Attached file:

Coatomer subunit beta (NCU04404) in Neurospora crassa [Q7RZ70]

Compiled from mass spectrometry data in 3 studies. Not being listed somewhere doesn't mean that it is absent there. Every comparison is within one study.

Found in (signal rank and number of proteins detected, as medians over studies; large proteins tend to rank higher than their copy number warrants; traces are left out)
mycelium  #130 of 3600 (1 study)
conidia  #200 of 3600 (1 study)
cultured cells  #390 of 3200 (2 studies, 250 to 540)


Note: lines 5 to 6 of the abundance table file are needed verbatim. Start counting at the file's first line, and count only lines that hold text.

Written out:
conidia  #200 of 3600 (1 study)
cultured cells  #390 of 3200 (2 studies, 250 to 540)